Date posted: April 2, 2017
A report published by The Black Sea news website on Saturday revealed that imams from Turkey’s Religious Affairs Directorate (Diyanet) spied on people sympathetic to Turkish Islamic scholar Fethullah Gülen and the movement he inspired in Romania as well.
According to the report, following a July 2016 coup attempt in Turkey, a memo from Turkey’s counselor for religious affairs in Bucharest, Osman Kilic, was sent to the Diyanet in Ankara on Sept. 27, 2016.
This document includes a list of 11 schools, kindergartens and one university that are part of the Lumina Educational Institutions, which have been active in Romania since 1994.
“The Turkish Embassy in Bucharest has told us it ‘does not have any information’ about this correspondence. But documents from the same cache, seen by the European Investigative Collaborations Network, have been confirmed by other Turkish diplomatic missions,” said the report.
“There are tough allegations that the Turkish Embassy is blocking the release of vital documents to Turkish citizens and cancelling their passports — forcing them to stay in Romania, and ‘blackmailing’ parents into pulling their children from Gulenist schools,” added the report.
Turkey’s worldwide monitoring
A report published by German Der Spiegel magazine on Friday revealed details of Turkey’s spying activities on people linked with the Gülen movement around the world.
Evaluating diplomatic cables containing information collected by Turkish diplomatic missions in 35 countries, Der Spiegel wrote: “Turkish embassies in Nigeria, Australia, Kenya and Saudi Arabia have all reported on the schools in those countries they believe to be affiliated with the Gülen movement. They document the organizations in which Gülen supporters are active and the media they write for. They also outline the relationships of the alleged supporters to each country’s government.”
Source: Turkish Minute , April 2, 2017
Gülen movement supports a critical approach as a fundamental aspect of knowledge and faith. Furthermore, it considers science and mathematics to be especially necessary to a devout Muslim fulfilling his religious and civil duties and to improve the economic situation of his family and community.
After all, it is not difficult to understand that the reasons pushing so many people so far from home have been a love of service and a love of their own country. During the course of my travels, I also had the chance to meet a few of the teachers dedicated to their service and to teaching in these schools. Most of them had sacrificed some of their own opportunities so that they could simply contribute to the schools at which they are working.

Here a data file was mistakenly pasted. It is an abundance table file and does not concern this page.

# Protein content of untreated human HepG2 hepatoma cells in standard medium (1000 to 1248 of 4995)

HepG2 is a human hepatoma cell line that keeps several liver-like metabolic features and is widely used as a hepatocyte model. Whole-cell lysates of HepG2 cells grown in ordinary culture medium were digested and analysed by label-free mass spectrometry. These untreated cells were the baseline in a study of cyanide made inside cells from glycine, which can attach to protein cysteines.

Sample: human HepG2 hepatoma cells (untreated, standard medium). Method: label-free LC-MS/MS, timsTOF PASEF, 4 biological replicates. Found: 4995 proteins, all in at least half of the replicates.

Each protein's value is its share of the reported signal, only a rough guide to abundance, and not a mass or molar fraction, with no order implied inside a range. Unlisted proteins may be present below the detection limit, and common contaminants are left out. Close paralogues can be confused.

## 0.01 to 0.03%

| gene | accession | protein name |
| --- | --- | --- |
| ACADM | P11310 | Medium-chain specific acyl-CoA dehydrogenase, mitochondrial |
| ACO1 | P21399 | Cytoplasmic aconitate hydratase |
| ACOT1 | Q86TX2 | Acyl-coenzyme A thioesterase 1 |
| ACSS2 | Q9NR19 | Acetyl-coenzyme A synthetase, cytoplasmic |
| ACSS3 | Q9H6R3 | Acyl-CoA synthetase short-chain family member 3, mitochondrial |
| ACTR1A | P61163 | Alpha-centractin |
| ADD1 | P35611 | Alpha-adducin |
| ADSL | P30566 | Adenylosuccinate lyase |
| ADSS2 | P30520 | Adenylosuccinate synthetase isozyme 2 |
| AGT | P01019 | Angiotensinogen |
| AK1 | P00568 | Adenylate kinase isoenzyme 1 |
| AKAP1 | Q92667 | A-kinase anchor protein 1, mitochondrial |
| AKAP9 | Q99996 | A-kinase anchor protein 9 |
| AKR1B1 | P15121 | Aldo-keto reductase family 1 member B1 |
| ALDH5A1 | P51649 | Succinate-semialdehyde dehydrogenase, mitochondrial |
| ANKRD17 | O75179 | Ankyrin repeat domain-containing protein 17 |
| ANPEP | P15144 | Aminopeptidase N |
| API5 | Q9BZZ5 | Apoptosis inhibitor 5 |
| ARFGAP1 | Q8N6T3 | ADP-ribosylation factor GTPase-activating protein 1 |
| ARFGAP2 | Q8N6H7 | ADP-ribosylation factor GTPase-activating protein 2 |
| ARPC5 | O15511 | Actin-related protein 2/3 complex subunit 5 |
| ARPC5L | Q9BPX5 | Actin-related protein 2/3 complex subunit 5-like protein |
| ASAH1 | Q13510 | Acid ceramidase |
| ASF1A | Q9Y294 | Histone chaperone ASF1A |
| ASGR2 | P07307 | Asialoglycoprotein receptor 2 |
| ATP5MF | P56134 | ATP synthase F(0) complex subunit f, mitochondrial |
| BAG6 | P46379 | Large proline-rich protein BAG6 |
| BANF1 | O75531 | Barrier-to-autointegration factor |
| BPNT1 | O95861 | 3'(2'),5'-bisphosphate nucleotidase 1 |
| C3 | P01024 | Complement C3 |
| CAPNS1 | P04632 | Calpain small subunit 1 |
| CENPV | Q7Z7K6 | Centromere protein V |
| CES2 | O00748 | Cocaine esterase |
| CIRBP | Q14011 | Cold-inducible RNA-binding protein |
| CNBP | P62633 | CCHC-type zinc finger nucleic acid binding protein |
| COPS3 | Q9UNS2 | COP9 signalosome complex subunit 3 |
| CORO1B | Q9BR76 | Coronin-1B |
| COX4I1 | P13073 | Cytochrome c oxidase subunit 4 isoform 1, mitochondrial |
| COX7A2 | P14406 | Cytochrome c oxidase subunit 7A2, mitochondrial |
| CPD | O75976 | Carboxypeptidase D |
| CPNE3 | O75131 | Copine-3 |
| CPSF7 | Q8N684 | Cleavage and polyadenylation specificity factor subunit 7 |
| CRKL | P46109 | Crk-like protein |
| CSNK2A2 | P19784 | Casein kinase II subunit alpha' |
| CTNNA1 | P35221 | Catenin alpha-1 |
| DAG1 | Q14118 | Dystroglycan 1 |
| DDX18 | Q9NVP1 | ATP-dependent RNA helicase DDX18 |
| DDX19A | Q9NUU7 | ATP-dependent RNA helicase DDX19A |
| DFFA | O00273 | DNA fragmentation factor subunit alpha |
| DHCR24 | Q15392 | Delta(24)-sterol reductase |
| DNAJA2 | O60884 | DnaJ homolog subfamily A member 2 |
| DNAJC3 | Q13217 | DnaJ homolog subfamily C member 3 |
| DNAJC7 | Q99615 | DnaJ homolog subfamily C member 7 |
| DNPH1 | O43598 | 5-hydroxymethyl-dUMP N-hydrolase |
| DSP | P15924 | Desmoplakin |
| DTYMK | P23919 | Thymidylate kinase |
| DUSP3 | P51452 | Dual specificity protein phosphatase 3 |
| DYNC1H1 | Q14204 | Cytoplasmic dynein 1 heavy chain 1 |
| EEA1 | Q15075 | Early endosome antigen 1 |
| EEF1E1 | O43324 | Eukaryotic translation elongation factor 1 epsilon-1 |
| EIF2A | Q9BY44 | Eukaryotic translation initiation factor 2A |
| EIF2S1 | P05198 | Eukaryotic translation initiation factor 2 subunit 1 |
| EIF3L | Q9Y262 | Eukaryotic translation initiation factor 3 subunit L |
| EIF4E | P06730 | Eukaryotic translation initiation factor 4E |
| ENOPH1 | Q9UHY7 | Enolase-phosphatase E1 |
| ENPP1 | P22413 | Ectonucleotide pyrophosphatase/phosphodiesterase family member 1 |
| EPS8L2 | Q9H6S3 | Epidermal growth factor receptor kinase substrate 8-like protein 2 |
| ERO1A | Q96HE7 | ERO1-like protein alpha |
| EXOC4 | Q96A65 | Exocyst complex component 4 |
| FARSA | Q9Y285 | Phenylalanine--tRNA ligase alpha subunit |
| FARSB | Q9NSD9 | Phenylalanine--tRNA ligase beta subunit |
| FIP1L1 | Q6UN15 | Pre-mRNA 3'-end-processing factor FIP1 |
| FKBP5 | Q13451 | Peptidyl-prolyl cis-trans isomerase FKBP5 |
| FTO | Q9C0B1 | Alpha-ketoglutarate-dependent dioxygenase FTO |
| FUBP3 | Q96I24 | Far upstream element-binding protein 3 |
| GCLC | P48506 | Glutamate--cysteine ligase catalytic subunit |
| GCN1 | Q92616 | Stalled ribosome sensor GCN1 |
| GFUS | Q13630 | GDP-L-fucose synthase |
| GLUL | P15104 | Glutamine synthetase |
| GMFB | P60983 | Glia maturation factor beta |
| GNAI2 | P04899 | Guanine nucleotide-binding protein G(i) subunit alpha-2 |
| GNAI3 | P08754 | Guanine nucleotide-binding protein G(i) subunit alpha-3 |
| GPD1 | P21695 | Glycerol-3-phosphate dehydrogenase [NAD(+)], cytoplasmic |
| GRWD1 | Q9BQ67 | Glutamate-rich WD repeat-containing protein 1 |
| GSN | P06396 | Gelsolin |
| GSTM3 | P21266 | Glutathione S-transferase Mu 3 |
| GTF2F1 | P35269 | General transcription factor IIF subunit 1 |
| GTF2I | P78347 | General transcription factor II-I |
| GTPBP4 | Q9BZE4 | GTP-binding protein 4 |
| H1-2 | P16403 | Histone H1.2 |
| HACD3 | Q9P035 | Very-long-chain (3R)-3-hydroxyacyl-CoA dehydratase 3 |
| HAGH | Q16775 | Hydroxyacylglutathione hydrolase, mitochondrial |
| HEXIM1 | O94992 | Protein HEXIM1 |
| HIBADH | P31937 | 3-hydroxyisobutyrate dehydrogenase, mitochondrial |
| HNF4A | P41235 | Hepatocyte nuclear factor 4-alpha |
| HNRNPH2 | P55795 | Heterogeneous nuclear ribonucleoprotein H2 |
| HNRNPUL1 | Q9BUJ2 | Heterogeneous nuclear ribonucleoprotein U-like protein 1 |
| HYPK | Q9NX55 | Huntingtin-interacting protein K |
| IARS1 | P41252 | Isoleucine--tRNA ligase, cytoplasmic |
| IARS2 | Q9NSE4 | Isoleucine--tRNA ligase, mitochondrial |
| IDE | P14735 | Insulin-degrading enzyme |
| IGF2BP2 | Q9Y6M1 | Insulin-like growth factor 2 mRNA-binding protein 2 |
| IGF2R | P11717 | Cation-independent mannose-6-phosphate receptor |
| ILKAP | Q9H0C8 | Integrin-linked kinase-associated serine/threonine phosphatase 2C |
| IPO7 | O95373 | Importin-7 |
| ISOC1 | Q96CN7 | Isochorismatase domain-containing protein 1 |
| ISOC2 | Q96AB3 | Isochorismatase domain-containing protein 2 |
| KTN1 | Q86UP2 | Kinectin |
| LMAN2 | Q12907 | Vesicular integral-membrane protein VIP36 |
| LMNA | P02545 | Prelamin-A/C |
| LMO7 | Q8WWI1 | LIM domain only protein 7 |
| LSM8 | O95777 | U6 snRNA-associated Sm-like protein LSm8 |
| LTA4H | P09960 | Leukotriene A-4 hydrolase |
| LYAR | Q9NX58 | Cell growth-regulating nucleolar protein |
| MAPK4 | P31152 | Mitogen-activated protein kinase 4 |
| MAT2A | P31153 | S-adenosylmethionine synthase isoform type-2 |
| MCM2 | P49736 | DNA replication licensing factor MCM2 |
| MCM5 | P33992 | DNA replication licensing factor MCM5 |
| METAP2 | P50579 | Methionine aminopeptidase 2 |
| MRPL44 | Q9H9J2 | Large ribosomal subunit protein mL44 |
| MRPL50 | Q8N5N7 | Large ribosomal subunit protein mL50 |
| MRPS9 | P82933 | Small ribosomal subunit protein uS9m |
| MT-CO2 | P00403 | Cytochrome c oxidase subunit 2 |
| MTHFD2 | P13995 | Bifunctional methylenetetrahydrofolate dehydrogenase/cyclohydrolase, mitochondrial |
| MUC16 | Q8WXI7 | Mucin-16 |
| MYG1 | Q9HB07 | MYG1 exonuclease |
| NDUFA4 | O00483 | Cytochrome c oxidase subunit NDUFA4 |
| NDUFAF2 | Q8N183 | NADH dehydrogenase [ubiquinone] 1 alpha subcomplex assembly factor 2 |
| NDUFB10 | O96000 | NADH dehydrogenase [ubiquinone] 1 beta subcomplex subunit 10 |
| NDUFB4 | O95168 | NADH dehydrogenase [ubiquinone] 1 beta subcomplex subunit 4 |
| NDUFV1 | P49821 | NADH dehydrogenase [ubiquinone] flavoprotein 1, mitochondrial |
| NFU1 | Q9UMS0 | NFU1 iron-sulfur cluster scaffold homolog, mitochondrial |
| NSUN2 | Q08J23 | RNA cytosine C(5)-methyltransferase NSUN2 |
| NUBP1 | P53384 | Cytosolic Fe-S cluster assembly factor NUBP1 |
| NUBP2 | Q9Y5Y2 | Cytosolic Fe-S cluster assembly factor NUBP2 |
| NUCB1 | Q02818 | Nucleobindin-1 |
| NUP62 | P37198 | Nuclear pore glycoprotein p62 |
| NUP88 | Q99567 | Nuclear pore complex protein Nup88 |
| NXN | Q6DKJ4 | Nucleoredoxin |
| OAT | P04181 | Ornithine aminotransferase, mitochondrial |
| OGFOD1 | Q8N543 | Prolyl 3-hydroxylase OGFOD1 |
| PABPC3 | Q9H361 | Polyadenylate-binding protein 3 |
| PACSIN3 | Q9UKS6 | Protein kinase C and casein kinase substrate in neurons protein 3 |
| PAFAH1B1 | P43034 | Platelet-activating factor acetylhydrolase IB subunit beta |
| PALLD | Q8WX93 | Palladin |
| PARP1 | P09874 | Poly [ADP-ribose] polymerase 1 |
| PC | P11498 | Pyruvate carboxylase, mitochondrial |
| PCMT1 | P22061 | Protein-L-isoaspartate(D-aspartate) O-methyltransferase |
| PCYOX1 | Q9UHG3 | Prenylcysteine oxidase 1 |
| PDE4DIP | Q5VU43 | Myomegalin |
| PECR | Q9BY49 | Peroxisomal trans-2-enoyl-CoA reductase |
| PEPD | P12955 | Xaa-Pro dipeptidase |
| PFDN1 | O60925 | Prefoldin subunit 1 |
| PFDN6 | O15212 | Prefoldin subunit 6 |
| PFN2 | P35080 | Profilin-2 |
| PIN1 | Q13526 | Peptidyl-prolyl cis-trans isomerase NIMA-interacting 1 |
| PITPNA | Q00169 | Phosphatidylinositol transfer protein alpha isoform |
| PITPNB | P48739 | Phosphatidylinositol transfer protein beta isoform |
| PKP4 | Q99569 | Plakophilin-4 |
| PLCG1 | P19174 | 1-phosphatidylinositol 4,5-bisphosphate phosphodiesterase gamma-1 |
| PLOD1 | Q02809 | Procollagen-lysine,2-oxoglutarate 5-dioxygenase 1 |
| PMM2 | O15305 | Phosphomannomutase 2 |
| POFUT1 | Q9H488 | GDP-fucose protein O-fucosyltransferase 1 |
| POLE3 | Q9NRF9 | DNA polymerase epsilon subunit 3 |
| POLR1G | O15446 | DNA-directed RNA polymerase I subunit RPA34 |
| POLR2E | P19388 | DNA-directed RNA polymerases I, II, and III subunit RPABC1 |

In an interview with the Cihan news agency, Durak showed reaction to Erdoğan’s order to the ambassadors and he visited some of the Turkish schools in foreign countries. “Children of prime ministers and presidents and high-level bureaucrats are sent to these schools opened in Africa and many parts of the world… Many significant people are given education in these schools. I am of the opinion denouncing these schools to the ambassadors instead of supporting them is equal to treason,” said Durak.
A “Fethullahist” parallel state is a conspiracy theory par excellence, exploited by secular as well as Islamist fundamentalists and particularly by the Erdoğan government which vindicates once again the dictum that “power corrupts, and absolute power corrupts absolutely.
The faithful people of Anatolia who were alienated for many years, educated and trained themselves with the scope given by the “leader” of the movement. They sacrificed and worked a lot in order to get to those governmental positions. They got to these positions with their great effort and labor. They utilized these positions for God`s sake, for their homeland and their nation.
Main opposition Republican People’s Party (CHP) Deputy Chairman Sezgin Tanrıkulu has brought to Parliament’s agenda a code allegedly used by the Ministry of Family and Social Policy to classify individuals believed to be affiliated with a social movement. Code “111” was allegedly used to classify people who are believed to be affiliated with the Hizmet movement, which is inspired by the teachings of Turkish Islamic scholar Fethullah Gülen.